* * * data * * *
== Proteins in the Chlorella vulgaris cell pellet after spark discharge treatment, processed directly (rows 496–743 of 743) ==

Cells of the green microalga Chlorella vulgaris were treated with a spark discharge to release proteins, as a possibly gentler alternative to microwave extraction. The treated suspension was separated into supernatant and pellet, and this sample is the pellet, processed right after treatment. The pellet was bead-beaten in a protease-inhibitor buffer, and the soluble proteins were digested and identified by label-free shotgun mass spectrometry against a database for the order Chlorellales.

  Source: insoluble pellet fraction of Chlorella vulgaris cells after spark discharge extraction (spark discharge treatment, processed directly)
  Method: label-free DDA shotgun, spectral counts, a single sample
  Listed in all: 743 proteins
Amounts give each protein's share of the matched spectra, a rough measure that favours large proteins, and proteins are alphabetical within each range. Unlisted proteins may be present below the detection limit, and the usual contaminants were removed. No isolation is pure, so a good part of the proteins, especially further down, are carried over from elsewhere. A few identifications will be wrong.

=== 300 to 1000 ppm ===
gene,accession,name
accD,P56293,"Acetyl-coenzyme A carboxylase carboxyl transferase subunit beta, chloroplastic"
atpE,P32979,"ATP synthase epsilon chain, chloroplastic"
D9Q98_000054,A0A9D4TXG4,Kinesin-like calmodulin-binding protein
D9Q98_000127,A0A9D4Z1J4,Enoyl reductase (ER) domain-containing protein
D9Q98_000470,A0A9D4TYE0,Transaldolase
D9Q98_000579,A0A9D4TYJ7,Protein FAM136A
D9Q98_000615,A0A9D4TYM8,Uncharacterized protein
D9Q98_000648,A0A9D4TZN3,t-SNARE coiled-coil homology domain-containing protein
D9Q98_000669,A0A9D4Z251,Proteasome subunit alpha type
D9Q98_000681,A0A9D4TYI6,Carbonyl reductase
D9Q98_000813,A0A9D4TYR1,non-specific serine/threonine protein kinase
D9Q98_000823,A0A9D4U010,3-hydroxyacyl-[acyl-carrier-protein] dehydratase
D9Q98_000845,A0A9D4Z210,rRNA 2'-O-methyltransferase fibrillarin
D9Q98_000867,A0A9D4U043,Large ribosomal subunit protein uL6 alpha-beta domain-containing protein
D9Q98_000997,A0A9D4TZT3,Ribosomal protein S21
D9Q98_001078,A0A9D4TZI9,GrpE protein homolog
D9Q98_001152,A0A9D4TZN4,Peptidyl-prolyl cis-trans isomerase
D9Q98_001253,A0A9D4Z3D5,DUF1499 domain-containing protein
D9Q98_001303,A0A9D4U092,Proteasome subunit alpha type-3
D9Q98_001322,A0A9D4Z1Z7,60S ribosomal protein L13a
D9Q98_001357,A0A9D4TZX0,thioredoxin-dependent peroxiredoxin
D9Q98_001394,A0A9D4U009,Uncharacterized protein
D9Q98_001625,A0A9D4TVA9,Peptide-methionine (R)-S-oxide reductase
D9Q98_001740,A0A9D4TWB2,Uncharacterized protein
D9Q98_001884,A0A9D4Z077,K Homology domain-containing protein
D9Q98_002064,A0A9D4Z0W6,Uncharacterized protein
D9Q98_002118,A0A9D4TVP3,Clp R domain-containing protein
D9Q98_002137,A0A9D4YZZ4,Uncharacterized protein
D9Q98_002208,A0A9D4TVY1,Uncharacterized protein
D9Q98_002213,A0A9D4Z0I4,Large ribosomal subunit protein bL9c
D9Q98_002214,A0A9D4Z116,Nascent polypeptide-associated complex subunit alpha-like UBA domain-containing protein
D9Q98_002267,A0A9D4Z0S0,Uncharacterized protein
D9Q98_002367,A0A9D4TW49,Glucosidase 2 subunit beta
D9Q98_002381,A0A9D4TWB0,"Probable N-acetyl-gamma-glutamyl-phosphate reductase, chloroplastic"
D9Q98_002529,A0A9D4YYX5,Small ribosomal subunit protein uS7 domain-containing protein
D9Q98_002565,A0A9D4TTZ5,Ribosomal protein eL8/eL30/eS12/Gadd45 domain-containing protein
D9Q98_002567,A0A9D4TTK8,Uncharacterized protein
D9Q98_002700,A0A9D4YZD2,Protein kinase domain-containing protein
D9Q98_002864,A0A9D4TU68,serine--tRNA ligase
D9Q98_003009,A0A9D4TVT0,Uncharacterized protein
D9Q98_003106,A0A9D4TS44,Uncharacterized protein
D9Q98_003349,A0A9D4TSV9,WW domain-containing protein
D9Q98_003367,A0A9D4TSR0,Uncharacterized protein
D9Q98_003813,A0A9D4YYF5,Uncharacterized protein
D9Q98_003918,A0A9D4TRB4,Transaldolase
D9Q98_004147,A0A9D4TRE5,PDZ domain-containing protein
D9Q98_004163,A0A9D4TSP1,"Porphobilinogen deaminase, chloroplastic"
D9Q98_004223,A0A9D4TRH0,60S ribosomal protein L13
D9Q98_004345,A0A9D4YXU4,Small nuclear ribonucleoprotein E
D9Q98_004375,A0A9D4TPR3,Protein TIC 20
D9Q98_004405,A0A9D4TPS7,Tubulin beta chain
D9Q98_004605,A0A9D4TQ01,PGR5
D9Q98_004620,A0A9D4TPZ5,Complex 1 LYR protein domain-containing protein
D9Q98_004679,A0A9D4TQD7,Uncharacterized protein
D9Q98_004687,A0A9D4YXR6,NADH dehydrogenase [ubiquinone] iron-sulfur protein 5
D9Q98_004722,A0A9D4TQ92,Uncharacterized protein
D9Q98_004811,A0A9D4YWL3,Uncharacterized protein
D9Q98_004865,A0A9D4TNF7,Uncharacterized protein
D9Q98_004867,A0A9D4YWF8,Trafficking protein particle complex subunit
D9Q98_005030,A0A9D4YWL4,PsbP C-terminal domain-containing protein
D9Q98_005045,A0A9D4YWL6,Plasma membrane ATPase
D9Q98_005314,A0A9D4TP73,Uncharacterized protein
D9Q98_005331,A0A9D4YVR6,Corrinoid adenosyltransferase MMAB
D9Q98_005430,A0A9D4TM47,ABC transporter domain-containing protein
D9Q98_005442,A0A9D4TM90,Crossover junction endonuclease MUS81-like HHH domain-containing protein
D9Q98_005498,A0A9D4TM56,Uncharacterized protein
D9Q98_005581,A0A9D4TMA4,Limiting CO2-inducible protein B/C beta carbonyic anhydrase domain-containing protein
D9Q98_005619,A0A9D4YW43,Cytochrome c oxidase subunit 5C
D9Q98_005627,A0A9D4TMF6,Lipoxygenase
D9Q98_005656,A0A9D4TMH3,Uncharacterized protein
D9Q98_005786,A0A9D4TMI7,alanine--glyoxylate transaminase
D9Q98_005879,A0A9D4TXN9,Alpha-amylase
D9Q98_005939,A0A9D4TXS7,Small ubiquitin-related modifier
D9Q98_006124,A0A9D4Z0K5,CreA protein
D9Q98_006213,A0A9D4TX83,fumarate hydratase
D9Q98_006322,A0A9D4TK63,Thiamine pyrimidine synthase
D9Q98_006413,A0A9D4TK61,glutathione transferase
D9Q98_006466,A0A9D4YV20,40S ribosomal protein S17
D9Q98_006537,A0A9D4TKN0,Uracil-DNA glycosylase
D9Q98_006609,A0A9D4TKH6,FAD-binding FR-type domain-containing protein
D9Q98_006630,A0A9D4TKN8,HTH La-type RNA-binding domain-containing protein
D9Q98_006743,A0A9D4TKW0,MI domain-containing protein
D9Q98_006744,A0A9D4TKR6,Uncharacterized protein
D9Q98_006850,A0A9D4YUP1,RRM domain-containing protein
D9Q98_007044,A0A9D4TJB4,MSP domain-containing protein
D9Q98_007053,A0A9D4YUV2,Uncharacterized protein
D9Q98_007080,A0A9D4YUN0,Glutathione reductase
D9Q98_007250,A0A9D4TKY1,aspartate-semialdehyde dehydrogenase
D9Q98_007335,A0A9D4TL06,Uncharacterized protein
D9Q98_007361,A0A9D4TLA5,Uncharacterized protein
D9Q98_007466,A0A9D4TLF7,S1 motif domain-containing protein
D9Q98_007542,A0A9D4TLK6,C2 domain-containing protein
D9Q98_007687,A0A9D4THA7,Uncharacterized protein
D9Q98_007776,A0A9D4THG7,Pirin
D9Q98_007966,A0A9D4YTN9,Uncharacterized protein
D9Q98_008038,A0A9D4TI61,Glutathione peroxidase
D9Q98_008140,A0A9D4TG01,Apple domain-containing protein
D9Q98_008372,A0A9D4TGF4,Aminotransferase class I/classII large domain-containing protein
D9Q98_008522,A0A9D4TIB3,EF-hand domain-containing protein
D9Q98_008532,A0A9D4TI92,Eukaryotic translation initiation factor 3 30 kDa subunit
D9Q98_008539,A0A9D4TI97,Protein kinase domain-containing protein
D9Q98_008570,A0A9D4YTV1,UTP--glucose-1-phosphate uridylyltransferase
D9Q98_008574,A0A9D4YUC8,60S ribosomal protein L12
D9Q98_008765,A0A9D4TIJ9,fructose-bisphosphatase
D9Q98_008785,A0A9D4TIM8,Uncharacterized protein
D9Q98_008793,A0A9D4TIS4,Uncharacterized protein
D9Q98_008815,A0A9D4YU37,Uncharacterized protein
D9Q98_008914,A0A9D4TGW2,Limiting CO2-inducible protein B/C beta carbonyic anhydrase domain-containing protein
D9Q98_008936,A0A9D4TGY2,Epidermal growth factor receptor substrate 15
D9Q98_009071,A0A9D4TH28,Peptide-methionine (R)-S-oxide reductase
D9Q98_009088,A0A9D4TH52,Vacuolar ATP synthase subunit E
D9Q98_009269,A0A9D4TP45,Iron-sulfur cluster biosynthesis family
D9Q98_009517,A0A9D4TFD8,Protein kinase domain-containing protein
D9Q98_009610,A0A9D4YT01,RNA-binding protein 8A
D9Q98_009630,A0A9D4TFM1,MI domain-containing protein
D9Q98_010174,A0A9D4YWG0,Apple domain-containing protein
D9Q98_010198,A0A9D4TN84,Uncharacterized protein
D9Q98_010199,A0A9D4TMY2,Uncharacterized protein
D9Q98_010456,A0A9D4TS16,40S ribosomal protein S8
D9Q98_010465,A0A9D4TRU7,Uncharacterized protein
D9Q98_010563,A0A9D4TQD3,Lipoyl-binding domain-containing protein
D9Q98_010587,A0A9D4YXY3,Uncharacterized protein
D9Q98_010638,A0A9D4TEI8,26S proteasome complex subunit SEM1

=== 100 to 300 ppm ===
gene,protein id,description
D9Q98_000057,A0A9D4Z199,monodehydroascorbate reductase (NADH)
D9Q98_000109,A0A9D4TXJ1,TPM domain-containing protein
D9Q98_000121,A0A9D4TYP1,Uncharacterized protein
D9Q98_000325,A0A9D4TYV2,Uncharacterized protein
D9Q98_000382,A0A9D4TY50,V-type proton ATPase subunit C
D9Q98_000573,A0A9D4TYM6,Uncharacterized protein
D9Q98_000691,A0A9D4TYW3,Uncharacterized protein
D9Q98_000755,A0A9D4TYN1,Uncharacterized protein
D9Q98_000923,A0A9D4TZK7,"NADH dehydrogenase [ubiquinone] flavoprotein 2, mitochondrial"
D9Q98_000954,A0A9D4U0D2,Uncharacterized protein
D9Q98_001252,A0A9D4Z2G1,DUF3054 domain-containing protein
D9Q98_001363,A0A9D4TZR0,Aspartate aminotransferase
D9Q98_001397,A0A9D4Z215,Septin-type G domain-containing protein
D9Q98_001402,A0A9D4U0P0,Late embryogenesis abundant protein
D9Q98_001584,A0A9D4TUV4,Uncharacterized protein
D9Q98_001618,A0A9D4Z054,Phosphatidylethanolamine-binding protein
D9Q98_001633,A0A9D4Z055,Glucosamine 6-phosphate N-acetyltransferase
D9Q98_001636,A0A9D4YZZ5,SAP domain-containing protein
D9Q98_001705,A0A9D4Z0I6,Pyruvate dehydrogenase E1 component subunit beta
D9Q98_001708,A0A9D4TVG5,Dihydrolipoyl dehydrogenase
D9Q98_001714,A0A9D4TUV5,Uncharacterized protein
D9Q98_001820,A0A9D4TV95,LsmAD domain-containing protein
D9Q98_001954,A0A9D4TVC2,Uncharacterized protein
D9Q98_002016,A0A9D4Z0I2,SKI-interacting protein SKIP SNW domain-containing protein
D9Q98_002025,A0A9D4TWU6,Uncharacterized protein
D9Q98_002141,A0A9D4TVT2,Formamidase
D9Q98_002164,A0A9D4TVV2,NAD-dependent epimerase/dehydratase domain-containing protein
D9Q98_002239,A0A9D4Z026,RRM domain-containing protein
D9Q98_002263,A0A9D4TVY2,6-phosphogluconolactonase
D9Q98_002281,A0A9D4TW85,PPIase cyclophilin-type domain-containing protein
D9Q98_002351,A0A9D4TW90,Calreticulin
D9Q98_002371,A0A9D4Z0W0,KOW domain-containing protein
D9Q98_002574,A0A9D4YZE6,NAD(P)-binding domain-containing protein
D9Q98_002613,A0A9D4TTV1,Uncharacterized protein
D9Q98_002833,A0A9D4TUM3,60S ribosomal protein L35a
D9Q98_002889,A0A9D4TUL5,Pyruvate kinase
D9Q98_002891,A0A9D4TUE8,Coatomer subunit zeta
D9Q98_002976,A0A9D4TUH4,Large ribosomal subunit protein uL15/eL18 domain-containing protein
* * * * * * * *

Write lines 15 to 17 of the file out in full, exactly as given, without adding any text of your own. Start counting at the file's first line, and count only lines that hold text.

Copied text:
D9Q98_000615,A0A9D4TYM8,Uncharacterized protein
D9Q98_000648,A0A9D4TZN3,t-SNARE coiled-coil homology domain-containing protein
D9Q98_000669,A0A9D4Z251,Proteasome subunit alpha type